During his homily at Freiburg Pope Benedict, reflecting on Matthew’s Gospel about prostitutes and tax-collectors being closer to the Kingdom of God than those hard of heart who rejected John the Baptist and himself, updated the parable to refer to conscientious agnostics and Catholics who only participate in the Church out of social convention:
‘The Lord concludes his parable with harsh words: “Truly, the tax collectors and the harlots go into the Kingdom of God before you. For John came to you in the way of righteousness, and you did not believe him, but the tax collectors and the harlots believed him, and even when you saw it, you did not afterward repent and believe him” (Mt 21:32).
Translated into the language of our time, this statement might sound something like this: agnostics, who are constantly exercised by the question of God, those who long for a pure heart but suffer on account of our sin, are closer to the Kingdom of God than believers whose life of faith is “routine” and who regard the Church merely as an institution, without letting their hearts be touched by faith.
The words of Jesus should make us all pause, in fact they should disturb us. However, this is by no means to suggest that everyone who lives in the Church and works for her should be considered far from Jesus and the Kingdom of God. Absolutely not! On the contrary, this is a time to offer a word of profound gratitude to the many co-workers, employees and volunteers, without whom life in the parishes and in the entire Church would be hard to imagine’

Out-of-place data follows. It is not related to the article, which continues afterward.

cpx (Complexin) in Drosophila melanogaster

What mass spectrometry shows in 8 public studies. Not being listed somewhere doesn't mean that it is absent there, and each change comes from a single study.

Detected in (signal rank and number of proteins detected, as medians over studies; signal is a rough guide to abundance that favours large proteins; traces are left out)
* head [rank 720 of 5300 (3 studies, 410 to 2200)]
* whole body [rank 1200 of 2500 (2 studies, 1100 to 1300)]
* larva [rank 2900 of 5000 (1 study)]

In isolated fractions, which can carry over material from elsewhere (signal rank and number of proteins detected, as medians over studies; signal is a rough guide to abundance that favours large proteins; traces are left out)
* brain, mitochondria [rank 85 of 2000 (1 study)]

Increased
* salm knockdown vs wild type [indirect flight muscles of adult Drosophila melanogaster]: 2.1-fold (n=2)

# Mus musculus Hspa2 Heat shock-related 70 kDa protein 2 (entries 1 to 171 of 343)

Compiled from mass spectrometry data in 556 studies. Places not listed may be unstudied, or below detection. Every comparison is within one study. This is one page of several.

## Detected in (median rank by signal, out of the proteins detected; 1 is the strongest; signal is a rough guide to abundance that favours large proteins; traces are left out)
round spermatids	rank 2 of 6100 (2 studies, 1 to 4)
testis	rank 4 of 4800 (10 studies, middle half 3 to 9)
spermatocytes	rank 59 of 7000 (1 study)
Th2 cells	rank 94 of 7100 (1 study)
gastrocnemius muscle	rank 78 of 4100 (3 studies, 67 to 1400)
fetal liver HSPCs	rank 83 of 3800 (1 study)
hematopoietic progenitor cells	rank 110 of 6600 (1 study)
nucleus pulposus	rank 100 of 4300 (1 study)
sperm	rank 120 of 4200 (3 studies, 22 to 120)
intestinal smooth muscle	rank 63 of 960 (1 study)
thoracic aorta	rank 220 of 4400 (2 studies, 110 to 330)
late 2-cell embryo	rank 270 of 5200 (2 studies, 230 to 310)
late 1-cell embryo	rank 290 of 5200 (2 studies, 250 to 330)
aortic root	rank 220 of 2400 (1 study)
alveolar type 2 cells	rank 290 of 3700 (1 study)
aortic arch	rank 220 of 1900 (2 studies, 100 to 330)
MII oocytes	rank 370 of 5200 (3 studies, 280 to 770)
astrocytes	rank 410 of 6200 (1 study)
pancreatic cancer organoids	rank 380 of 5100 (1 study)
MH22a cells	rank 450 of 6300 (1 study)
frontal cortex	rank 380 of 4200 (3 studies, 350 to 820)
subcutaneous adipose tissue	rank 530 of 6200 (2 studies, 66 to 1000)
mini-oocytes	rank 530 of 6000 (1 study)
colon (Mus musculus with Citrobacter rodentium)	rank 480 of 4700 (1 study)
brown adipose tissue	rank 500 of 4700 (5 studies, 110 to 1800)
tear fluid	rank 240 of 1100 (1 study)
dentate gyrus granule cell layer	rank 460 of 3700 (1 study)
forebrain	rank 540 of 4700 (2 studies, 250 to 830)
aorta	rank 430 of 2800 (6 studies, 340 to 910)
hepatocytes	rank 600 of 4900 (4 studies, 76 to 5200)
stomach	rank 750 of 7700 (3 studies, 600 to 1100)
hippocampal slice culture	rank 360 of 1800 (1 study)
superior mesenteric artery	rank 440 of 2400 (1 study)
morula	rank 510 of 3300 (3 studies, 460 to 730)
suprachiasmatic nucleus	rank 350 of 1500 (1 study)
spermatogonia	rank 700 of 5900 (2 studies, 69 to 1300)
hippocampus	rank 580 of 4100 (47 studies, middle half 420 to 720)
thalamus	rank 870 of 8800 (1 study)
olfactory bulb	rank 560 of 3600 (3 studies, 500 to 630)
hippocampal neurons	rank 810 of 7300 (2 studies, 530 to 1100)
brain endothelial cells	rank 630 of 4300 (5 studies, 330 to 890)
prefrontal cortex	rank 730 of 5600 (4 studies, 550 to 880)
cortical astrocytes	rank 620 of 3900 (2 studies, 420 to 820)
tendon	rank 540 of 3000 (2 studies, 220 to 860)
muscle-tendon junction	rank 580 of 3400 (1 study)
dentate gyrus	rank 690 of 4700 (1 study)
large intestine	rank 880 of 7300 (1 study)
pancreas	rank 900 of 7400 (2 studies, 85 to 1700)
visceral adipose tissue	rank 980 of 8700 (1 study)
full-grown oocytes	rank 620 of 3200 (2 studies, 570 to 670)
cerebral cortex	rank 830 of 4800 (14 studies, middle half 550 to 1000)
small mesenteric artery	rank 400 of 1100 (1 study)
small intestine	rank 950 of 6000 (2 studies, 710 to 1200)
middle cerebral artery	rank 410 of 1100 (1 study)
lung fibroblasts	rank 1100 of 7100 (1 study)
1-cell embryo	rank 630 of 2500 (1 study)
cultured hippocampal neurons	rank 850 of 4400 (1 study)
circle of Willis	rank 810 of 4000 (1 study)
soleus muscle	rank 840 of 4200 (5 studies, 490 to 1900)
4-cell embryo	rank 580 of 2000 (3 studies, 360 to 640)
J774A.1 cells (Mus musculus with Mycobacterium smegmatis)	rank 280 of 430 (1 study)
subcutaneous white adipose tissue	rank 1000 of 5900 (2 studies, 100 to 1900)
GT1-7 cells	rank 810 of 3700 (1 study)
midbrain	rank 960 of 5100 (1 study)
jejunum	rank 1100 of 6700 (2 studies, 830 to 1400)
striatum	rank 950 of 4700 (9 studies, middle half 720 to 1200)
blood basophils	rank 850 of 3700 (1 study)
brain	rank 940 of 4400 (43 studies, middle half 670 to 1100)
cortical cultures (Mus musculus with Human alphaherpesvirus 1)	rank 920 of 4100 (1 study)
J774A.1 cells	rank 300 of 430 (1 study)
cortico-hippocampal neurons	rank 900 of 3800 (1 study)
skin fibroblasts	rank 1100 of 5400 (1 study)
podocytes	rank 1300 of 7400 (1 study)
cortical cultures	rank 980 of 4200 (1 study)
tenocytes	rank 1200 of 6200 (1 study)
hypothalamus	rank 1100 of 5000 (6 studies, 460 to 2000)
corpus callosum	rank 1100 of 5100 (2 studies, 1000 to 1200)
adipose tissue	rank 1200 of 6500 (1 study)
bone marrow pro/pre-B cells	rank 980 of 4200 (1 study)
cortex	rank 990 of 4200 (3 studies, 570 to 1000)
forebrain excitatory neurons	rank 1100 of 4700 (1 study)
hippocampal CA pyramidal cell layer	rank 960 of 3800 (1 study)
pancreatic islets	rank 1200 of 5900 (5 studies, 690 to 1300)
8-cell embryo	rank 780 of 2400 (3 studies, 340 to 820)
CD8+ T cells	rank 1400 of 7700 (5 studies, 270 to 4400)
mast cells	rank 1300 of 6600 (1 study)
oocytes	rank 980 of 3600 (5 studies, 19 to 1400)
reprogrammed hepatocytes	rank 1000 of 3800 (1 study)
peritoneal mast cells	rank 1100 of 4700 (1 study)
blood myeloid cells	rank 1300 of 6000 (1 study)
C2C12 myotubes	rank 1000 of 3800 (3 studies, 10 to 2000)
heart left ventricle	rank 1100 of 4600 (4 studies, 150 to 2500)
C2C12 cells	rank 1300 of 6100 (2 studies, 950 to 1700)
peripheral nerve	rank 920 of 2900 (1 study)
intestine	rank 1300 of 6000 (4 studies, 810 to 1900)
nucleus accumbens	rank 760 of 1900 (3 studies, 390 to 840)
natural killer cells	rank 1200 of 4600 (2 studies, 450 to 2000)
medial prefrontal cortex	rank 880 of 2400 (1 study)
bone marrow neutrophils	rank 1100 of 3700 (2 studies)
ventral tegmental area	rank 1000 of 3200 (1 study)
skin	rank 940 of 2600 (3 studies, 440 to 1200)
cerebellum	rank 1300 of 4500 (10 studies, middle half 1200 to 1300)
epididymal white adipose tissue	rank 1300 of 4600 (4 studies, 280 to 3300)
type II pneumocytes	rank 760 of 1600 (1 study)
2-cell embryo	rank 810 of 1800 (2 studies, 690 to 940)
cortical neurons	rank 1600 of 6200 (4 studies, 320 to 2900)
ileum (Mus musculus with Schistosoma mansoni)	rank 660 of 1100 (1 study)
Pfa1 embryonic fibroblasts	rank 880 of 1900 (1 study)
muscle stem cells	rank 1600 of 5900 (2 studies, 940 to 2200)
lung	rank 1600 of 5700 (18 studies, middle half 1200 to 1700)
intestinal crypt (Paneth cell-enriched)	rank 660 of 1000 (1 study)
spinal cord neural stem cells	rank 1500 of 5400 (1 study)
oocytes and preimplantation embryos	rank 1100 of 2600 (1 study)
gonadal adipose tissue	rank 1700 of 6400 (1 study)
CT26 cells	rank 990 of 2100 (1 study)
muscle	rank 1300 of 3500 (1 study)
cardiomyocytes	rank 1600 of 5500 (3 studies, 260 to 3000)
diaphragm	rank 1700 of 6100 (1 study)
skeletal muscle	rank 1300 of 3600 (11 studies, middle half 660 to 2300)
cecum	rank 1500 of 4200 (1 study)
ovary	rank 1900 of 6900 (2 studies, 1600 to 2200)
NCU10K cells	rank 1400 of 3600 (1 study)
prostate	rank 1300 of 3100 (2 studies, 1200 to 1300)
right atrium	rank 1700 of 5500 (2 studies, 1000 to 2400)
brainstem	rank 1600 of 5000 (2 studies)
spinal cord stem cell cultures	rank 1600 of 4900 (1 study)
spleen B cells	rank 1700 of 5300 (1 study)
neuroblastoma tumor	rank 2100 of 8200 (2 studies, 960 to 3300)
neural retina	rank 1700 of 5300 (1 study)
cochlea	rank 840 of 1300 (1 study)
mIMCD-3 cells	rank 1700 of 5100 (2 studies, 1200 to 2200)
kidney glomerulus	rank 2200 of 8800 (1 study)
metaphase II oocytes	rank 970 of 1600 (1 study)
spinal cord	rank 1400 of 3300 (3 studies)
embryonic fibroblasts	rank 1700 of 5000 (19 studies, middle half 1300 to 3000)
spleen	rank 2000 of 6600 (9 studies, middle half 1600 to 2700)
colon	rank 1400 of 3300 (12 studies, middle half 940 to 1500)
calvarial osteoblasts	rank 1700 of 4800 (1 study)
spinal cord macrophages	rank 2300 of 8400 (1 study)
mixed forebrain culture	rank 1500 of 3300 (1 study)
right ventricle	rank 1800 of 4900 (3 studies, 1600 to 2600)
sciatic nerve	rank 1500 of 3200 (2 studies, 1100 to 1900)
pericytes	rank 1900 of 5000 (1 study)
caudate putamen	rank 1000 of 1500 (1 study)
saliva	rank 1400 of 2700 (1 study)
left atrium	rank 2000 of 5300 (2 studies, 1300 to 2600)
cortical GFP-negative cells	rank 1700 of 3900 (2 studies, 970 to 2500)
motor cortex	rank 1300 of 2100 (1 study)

Protect the Pope comment: Far from being a strident polemicist Pope Benedict’s words reveal his thoughtful understanding of the complexity of peoples’ struggles with ultimate questions behind such labels as ‘agnostic’.
The contrast between the Holy Father’s thoughtful words and the insults and caricatures of many protesters hawked around the world by the media during his State Visit to Germany couldn’t be more striking.